The Pentagon has launched an investigation to find out who leaked tens of thousands of classified documents on the war in Afghanistan.
Some 91,000 classified documents were leaked in what is one of the largest security breaches in US military history.
US defence officials said the person behind the leak appeared to have 'secret' clearance and access to sensitive documents on the Afghan war.
More leaks were possible, officials acknowledged.
The Pentagon said its review of the documents being made public by the WikiLeaks website would take 'days if not weeks' and that it was too soon to assess any damage to national security.
However, US military officials have played down any revelations within the documents revealed so far.
They said they appeared to be low-level assessments that largely confirm the military's publicly stated concerns about the Afghan war.
The documents dating from 2004 to 2009 were released to The New York Times, The Guardian and Germany's Der Spiegel by the website WikiLeaks, which posted them on Sunday.
The most controversial allegations centre on claims that Pakistan, a key US ally in the turbulent region, allows its spies to meet directly with the Taliban.
According to the Times, Pakistan agents and Taliban representatives meet regularly 'in secret strategy sessions to organise networks of militant groups that fight against American soldiers in Afghanistan, and even hatch plots to assassinate Afghan leaders.'
The files also maintained that the deaths of innocent civilians have been covered up, and that Iran is funding Taliban militants, eight years after the 2001 US-led invasion ousted the radical Islamic regime from power.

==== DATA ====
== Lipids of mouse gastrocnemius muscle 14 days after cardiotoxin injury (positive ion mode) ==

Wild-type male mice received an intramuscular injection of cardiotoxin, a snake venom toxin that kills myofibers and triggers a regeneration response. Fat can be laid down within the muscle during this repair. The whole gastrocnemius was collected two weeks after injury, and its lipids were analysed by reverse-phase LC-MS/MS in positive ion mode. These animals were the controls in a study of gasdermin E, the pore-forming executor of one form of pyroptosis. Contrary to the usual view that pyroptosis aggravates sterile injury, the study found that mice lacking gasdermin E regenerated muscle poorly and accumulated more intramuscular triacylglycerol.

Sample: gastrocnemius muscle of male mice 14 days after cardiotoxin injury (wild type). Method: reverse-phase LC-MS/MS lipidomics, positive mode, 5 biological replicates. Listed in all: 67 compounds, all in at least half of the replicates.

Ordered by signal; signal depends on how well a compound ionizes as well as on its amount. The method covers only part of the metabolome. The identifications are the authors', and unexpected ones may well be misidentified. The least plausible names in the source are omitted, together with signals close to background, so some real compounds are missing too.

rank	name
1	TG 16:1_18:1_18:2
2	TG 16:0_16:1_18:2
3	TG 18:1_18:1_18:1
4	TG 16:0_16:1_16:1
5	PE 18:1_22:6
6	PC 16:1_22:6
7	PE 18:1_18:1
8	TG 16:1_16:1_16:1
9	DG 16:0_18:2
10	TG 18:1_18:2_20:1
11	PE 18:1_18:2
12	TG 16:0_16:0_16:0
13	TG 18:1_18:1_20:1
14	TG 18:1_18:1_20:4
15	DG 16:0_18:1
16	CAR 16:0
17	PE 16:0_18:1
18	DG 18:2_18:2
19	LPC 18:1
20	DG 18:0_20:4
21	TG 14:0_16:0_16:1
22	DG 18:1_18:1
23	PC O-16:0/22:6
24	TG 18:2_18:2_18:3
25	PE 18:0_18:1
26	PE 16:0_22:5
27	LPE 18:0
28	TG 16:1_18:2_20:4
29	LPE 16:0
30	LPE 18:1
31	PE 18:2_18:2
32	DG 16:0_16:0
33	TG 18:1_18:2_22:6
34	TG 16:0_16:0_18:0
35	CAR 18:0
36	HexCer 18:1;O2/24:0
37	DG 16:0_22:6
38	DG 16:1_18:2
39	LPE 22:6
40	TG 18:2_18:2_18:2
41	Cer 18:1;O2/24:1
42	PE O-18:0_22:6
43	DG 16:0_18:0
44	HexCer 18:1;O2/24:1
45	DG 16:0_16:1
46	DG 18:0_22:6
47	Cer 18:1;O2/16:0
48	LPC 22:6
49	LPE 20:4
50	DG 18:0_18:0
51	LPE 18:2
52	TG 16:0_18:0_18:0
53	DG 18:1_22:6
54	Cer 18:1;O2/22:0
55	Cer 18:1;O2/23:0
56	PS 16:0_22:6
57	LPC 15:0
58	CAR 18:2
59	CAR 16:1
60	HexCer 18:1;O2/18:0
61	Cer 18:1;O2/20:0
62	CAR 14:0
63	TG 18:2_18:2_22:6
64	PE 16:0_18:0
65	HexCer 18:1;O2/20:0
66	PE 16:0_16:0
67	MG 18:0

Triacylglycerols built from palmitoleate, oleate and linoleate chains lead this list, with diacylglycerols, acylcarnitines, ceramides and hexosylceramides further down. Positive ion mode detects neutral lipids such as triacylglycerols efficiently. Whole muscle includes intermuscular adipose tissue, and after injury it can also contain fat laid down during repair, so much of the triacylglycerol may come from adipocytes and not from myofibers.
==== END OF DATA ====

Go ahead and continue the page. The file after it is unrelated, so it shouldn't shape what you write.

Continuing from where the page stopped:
The revelations triggered outrage, with a top NATO general calling for increased vigilance against such leaks as the White House criticised them as 'irresponsible'.
White House spokesman Robert Gibbs warned that the names of service personnel and military operations were now in the public domain.
'In terms of broad revelations, there aren't any that we see in these documents,' Mr Gibbs said, pointing out that most of the period covered by the leaks was during the previous Bush administration.
Britain, which has some 9,500 troops in Afghanistan, said yesterday it regretted the leak, as Pakistan said the reports were 'skewed' and not based on the reality on the ground.
WikiLeaks founder Julian Assange defended the decision to publish the leaked files.
He said they showed 'thousands' of war crimes may have been committed in Afghanistan.
'It is up to a court to decide clearly whether something is in the end a crime. That said, prima facie there does appear to be evidence of war crimes in this material,' he said, citing a missile strike on a house which killed seven children.